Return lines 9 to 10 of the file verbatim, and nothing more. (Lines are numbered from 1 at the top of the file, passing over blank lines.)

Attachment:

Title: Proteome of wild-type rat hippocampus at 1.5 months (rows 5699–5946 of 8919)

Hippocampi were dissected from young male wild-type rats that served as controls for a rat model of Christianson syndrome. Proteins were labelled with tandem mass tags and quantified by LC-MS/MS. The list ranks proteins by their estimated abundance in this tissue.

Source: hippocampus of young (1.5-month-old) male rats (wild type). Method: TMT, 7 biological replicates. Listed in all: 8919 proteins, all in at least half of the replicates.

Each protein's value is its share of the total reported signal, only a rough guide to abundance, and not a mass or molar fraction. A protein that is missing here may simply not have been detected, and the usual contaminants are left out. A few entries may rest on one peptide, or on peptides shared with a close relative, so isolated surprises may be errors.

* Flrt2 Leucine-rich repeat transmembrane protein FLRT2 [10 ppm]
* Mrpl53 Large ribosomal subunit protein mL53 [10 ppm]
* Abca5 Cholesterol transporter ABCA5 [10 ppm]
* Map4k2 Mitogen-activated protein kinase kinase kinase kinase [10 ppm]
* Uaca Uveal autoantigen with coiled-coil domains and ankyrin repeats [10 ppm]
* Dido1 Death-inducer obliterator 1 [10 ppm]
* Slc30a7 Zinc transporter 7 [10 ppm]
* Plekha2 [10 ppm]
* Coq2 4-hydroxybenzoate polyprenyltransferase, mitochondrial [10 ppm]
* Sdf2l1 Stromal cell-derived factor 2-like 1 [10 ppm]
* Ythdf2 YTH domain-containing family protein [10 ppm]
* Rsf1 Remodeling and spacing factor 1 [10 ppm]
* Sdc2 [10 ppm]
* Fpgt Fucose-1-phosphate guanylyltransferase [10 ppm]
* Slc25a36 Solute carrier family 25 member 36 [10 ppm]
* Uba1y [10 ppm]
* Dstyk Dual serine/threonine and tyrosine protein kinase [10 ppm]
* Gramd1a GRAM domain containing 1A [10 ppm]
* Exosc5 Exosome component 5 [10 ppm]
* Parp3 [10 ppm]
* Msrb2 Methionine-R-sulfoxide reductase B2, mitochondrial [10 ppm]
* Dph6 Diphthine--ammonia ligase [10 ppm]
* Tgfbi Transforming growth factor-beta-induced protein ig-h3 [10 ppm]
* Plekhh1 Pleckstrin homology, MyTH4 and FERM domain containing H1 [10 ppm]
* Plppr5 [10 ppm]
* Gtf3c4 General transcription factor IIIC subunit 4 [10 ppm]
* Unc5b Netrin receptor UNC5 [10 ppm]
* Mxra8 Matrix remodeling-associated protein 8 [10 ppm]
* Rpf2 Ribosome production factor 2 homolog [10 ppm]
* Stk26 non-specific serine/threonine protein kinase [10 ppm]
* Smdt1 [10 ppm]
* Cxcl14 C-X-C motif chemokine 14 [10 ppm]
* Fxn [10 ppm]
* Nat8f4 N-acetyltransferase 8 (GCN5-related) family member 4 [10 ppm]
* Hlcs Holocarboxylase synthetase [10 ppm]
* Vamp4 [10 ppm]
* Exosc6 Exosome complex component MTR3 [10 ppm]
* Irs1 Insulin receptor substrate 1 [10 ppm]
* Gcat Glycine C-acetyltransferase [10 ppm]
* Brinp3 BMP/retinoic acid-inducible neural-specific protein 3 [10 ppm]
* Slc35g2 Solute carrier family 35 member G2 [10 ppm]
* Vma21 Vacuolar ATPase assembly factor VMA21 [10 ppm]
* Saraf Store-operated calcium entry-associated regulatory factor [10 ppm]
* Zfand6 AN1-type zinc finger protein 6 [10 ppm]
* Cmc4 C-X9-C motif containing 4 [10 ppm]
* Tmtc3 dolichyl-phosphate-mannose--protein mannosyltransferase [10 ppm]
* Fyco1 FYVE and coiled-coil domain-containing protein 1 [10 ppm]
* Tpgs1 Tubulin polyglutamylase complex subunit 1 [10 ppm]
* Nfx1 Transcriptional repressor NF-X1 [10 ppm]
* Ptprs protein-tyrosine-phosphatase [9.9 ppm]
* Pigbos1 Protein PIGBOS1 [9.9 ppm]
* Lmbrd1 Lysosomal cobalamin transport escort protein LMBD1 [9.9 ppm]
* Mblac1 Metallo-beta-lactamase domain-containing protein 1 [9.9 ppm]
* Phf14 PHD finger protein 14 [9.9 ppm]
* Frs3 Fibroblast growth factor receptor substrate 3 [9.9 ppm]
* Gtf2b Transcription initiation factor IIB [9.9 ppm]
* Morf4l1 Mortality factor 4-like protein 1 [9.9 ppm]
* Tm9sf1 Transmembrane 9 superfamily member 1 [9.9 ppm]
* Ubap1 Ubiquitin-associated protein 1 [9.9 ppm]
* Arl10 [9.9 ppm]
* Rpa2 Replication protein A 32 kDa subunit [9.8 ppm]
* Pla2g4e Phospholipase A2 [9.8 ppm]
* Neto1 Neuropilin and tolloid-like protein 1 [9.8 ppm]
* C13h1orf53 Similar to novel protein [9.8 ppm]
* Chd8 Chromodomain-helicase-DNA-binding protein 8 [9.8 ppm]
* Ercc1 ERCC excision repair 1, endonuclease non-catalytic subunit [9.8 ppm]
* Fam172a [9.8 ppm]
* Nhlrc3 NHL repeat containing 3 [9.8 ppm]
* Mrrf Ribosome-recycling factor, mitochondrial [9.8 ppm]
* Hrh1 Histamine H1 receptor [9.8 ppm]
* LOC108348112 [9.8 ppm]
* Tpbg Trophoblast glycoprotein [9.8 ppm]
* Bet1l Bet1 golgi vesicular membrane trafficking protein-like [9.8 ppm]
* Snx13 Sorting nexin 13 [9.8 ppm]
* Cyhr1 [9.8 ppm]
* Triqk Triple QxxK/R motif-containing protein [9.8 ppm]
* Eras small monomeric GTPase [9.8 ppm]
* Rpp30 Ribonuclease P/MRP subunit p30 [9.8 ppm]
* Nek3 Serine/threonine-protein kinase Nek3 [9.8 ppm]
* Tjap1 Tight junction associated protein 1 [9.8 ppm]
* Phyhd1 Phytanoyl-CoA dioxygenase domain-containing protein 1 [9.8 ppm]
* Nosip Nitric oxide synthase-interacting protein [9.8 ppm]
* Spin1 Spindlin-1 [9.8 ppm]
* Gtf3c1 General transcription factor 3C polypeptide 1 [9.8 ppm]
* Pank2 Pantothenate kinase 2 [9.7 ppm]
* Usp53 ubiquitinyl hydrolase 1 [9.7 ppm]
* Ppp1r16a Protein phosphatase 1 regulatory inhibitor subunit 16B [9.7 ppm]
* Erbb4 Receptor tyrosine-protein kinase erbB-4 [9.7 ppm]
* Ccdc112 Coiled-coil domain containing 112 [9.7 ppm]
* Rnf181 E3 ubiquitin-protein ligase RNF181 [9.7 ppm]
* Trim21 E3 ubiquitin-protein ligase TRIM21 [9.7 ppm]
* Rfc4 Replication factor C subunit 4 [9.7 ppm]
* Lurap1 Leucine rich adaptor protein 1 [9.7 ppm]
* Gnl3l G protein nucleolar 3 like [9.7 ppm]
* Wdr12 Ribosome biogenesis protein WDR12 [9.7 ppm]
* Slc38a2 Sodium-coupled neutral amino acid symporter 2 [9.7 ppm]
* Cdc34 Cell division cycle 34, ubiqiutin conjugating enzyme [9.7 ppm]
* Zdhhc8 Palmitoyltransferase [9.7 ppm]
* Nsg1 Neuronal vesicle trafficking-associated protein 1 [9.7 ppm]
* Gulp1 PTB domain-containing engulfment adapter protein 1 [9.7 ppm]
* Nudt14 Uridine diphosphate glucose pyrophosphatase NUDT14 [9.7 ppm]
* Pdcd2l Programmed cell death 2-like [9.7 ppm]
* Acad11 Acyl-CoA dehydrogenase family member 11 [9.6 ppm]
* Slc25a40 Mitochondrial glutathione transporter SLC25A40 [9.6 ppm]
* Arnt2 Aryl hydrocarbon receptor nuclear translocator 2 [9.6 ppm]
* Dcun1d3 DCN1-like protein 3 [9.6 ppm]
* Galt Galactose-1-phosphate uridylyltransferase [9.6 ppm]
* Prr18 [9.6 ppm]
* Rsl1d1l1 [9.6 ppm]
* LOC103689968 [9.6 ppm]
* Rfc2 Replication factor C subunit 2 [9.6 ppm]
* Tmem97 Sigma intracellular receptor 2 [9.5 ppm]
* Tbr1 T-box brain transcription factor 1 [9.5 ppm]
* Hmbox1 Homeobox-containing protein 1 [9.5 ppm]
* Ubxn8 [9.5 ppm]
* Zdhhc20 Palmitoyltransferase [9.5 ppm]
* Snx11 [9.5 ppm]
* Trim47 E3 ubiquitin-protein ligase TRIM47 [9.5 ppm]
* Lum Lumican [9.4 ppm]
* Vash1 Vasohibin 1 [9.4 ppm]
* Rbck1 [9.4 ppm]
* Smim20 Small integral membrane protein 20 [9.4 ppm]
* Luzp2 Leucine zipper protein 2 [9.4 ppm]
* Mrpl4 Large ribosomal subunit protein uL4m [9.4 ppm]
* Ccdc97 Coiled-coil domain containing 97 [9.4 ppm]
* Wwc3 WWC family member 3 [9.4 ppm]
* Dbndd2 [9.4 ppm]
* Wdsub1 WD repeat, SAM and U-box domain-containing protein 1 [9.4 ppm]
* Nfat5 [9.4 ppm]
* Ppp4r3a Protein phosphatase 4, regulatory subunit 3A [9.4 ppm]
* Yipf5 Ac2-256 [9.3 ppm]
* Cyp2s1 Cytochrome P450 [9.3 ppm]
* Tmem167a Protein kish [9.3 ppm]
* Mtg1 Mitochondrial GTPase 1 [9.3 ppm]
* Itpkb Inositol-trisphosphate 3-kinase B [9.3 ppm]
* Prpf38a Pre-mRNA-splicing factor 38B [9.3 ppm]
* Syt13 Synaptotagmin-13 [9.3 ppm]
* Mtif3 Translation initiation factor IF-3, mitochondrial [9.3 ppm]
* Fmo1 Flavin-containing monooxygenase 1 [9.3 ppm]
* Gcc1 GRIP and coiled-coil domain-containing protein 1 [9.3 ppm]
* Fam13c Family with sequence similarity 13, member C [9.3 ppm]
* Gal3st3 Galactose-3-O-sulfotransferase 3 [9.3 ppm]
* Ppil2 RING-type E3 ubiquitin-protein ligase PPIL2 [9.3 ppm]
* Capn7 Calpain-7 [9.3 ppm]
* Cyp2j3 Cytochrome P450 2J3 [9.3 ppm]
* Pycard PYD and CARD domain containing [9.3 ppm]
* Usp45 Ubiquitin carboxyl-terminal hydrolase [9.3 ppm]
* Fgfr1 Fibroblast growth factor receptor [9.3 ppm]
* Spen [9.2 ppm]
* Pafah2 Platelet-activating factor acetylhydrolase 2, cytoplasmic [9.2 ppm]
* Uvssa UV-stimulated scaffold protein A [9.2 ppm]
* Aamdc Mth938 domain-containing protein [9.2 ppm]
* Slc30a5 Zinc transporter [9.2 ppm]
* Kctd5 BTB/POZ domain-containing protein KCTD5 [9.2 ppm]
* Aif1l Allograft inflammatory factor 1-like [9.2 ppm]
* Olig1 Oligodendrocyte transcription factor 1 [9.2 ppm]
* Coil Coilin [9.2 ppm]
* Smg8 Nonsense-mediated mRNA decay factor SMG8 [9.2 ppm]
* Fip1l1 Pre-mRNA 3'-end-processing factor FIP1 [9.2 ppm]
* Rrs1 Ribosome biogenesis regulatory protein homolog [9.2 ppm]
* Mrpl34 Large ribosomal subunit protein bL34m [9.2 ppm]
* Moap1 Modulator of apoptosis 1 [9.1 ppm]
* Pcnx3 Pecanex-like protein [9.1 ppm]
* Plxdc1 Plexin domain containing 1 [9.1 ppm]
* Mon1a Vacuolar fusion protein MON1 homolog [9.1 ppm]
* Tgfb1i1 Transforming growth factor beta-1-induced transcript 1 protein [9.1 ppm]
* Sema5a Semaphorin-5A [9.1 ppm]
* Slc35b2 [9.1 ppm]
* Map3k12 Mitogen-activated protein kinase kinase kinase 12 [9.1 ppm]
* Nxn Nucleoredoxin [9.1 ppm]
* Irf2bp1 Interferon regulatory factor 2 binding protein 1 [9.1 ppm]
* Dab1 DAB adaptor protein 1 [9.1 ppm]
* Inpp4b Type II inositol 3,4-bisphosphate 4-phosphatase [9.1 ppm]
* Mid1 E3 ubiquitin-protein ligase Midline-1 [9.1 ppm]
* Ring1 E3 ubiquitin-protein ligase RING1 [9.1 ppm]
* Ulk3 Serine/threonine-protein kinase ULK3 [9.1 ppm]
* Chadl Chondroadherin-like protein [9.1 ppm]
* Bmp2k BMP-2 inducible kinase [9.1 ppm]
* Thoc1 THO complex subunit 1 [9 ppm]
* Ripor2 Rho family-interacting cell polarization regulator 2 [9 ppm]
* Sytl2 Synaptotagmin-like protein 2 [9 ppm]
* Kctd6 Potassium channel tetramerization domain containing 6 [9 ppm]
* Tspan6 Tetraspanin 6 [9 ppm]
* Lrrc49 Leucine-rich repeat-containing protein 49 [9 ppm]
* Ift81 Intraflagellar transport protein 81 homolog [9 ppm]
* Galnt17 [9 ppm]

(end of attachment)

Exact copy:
* Uaca Uveal autoantigen with coiled-coil domains and ankyrin repeats [10 ppm]
* Dido1 Death-inducer obliterator 1 [10 ppm]